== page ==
Willa Cather's third novel, The Song of the Lark, depicts the growth of an artist, singer Thea Kronborg, a character inspired by the Swedish-born immigrant and renowned Wagnerian soprano Olive Fremstad. Thea's early life, however, has much in common with Cather's own. Set from 1885 to 1909, the novel traces Thea's long journey from her fictional hometown of Moonstone, Colorado, to her source of inspiration in the Southwest, and to New York and the Metropolitan Opera House. As she makes her way in the world from an unlikely background, Thea distills all her experiences and relationships into the power and passion of her singing, despite the cost. The Song of the Lark presents Cather's vision of a true artist. Willa Cather (1873-1947) was born in Virginia; her family moved to Nebraska in 1883 and eventually settled in Red Cloud. After graduating from the University of Nebraska-Lincoln in 1895, she returned to Red Cloud briefly before moving east to work on Home Monthly and eventually McClure's. Her first published books were the poetry collection April Twilights and the short-story collection The Troll Garden. The Song of the Lark is part of Cather's Prairie Trilogy, which includes O Pioneers and My Antonia, all available in Bison Books editions. In 1923 Cather received the Pulitzer Prize for her novel One of Ours."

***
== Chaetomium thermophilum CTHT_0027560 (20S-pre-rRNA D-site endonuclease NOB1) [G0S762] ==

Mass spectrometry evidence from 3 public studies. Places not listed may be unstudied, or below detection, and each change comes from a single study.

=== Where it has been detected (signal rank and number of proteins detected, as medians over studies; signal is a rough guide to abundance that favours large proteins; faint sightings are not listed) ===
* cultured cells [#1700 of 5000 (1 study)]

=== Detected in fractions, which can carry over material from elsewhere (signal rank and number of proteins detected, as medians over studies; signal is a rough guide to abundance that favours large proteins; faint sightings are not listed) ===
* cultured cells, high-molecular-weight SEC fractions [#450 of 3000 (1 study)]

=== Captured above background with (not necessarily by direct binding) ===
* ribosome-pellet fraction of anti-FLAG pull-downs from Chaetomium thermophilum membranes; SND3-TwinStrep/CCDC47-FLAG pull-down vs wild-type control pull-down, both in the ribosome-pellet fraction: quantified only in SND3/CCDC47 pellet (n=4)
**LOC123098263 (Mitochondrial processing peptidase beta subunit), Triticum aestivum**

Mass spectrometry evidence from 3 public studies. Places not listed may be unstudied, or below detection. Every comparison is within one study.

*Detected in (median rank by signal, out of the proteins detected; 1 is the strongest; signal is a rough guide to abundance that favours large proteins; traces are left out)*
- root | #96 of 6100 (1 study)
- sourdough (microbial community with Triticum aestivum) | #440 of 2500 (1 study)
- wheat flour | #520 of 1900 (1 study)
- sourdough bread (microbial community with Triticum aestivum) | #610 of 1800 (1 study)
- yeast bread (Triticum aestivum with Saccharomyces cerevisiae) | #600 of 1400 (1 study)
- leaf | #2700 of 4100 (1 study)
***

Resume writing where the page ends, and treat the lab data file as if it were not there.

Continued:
The Song of the Lark
University of Nebraska Press